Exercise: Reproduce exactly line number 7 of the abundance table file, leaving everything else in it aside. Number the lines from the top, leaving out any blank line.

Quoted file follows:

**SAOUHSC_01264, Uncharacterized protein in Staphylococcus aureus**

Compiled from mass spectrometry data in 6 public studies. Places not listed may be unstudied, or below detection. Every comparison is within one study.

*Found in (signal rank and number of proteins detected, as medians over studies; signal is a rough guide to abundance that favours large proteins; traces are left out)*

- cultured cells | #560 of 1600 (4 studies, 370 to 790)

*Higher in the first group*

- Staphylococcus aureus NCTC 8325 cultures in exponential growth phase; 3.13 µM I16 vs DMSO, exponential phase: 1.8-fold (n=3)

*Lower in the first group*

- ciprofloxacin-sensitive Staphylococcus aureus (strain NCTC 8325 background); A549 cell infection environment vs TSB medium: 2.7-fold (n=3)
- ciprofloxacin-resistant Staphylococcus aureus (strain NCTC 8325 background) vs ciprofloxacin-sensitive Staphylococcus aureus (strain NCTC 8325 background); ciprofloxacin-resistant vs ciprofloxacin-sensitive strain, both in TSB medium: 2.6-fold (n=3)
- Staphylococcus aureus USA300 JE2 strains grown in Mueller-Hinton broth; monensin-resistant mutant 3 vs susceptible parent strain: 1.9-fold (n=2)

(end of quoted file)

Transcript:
*Lower in the first group*